LUPAKA GOLD CORP. (“LPK”) We wonder was it really wise to take on $10.6 in debt for Invicta? Has Lupaka made a mistake here? The company was able to close a small $110,000, 2.2 million Units (shares plus warrants) at $0.05 private placement recently with Insiders accounting for 1.6 million of the 2.2 Units. Exchange acceptance was announced December 30, 2015.
Lupaka’s CEO Gordon Ellis touts the financing as ‘Non-dilutive to shareholders”. OK, debt financings usually are non-dilutive. But they are generally much riskier than equity financings as the company’s assets, production, or future cash flows are pledged in some form as collateral. Mr. Ellis speaks of favourable terms and so on. Perhaps he would have been well advised to have also released the specifics of the financing package within the company’s January 21, 2016 news release. Transparency in these kinds of deals is advised. The investing public was certainly not all that excited about the news. Even though the share price traded up a penny and a half on the announcement the trading volume was only 134,000 or so shares; about as exciting as pouring molasses in the high arctic in the middle of winter.
We would advise our Members to carefully review the readily available, and required annual disclosure in Lupaka’s Annual information Form (AIF). Up until 2014 it seems the company’s “flag ship” project was its Crucero Gold Project in southern Peru. Now, the company’s taking the Invicta Gold/Copper based Polymetallic project into production. Yet in its AIF dated March 15, 2015 on page thirty-six (Page 36) the company states the following:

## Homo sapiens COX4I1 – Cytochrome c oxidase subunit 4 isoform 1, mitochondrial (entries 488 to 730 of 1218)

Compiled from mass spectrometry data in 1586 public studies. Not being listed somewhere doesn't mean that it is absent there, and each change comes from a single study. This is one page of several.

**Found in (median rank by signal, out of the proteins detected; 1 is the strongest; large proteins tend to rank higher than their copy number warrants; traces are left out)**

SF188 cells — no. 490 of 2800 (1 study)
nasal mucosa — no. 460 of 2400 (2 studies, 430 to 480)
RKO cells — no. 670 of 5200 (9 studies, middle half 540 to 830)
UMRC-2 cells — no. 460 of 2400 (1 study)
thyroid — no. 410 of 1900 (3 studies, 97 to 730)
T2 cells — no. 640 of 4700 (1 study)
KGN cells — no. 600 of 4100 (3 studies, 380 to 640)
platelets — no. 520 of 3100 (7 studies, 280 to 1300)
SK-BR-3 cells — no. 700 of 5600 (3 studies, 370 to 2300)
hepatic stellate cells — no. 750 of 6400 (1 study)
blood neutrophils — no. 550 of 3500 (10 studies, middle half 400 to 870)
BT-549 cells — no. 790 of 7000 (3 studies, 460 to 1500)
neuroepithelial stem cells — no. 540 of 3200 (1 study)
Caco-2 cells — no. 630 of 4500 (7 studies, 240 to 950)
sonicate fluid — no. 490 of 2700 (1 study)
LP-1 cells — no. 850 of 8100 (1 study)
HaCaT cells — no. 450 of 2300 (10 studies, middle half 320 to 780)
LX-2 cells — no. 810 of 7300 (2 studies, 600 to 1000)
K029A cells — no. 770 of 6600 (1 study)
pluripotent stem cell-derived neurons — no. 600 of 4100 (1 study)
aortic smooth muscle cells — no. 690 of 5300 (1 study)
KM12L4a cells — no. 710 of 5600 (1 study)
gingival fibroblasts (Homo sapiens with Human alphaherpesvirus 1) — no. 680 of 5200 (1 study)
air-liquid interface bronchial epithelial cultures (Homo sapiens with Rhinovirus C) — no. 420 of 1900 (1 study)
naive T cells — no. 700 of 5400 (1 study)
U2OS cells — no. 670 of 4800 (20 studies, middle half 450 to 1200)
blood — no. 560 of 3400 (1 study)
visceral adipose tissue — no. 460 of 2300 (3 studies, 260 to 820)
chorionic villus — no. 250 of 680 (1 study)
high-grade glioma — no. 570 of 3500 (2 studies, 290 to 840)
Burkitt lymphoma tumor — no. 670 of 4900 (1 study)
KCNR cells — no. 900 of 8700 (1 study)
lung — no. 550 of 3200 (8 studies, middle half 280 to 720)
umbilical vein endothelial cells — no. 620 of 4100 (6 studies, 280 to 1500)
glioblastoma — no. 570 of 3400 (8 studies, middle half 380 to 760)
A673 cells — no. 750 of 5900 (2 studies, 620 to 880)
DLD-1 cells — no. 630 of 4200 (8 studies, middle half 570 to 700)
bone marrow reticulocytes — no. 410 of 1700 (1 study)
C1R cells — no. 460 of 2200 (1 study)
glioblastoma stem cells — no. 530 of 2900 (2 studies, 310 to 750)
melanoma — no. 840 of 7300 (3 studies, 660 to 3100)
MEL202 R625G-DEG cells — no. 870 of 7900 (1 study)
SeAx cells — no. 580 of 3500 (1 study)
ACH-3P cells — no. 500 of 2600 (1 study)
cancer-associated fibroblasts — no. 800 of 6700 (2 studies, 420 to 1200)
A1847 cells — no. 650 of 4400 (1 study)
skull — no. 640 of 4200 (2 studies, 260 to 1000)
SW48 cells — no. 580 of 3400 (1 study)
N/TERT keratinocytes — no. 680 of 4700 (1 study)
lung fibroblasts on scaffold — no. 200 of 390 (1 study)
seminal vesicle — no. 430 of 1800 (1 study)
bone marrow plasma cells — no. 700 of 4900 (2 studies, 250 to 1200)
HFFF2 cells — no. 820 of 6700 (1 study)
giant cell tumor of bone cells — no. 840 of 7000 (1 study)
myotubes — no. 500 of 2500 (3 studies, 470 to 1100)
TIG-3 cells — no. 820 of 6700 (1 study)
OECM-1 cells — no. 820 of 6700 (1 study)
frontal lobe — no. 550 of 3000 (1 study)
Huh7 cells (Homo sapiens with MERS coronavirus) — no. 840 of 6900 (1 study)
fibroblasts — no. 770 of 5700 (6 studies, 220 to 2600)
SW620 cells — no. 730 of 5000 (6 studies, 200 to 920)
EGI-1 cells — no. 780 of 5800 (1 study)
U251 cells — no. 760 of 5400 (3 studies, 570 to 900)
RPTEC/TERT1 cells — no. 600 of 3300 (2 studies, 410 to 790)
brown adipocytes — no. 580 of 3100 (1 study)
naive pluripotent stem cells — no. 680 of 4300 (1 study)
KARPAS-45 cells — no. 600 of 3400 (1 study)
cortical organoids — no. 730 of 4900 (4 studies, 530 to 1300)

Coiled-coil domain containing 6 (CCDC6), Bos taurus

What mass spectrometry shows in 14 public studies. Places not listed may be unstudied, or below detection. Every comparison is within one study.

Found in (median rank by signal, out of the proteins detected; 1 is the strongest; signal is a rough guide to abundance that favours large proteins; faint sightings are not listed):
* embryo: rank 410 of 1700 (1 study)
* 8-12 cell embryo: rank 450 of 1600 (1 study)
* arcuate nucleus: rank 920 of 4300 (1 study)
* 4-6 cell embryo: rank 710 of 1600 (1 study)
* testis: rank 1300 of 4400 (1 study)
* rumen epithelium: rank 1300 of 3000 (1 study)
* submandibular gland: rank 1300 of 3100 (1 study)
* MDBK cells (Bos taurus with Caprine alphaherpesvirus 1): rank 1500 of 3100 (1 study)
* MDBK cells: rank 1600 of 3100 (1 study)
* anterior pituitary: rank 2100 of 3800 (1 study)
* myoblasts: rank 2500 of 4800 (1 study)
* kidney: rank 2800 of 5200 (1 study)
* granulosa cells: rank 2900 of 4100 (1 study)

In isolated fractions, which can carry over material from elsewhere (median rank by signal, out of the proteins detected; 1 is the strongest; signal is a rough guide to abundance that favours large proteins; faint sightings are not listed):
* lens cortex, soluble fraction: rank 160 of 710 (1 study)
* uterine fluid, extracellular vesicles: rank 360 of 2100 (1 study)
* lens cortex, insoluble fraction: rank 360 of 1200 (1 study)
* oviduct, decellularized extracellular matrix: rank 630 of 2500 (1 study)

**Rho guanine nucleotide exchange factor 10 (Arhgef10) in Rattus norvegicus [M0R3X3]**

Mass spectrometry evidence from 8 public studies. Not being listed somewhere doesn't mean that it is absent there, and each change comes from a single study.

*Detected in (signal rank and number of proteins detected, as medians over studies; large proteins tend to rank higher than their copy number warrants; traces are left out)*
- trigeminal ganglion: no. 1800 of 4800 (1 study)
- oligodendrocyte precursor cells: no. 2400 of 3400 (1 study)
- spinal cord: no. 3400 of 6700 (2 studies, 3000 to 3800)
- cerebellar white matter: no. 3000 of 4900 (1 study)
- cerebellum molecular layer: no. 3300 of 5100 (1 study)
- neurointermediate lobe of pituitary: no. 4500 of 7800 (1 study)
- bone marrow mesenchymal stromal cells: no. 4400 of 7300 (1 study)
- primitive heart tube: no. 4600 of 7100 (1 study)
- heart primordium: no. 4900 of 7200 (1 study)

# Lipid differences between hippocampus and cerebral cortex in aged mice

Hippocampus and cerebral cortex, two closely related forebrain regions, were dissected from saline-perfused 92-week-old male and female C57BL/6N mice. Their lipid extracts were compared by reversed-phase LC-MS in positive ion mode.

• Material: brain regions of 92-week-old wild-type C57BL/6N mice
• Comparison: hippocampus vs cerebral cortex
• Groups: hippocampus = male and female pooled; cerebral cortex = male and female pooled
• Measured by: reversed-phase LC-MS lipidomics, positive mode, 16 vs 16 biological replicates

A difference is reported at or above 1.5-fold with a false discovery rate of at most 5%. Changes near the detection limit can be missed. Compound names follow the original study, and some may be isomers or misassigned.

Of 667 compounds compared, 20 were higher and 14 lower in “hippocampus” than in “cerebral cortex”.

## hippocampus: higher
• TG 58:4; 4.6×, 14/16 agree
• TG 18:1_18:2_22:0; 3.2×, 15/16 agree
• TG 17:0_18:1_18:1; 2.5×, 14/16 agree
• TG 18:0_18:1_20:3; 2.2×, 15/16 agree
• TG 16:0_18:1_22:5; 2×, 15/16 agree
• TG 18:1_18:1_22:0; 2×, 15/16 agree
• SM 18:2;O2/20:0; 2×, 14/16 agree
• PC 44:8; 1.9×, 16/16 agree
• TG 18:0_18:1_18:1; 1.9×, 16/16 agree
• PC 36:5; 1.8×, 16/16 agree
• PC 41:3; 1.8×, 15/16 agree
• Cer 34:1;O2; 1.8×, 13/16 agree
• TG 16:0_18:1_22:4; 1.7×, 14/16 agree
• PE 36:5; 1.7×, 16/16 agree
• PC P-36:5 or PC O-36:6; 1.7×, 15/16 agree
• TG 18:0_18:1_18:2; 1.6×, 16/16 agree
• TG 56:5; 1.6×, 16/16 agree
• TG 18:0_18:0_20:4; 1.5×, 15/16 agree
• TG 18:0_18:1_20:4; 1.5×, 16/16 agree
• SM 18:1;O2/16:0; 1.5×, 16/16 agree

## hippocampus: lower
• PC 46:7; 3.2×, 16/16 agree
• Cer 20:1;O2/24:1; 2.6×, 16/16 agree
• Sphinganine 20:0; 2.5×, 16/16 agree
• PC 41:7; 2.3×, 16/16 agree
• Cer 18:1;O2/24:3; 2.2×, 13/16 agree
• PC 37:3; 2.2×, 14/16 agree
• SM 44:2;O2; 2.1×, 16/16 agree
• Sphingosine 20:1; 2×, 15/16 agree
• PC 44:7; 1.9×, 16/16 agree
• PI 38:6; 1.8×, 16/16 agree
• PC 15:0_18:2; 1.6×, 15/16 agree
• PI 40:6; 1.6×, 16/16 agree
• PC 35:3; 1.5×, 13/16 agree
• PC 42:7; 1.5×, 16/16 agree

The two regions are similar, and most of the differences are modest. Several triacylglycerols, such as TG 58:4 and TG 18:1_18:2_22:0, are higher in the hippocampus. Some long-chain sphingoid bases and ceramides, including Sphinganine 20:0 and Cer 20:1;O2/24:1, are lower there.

Production at the Invicta Gold Project
The decision to commence pre-production permitting, engage technical consultants and update internal studies for the Invicta Gold Project was based on economic models prepared by the Company in conjunction with management’s knowledge of the property and the existing preliminary estimates of the measured, indicated and inferred mineral resources on the property. The decision was not based on a preliminary economic assessment, a pre-feasibility study or a feasibility study of mineral reserves demonstrating economic and technical viability. Accordingly, there is increased uncertainty and economic and technical risks of failure associated with this production decision, in particular the risk that mineral grades will be lower than expected, the risk that construction or ongoing mining operations are more difficult or more expensive than expected, the risk that the Company will not be able to transport or sell the mineralized rock it produces to local custom toll mills on the terms it expects, or at all; production and economic variables may vary considerably, due to the absence of a detailed economic and technical analysis according to and in accordance with NI 43-101. Inferred mineral resources are considered too speculative geologically to have the economic considerations applied to them that would enable them to be categorized as mineral reserves.
JuniorMining.com would not place Lupaka Gold at the top of any lists at the moment, with the exception of its sit back and let’s see what happens here list. We do wish the company success. Our approach to this company is not due to reservations on the merits on the assets. It is based on corporate decisions and our desire to see them become bankable. Lupaka gold’s ambitions may be achievable in this market, with its new debt load however we would suggest a wait and see approach at this time to see if Lupaka’s strategy is flyable.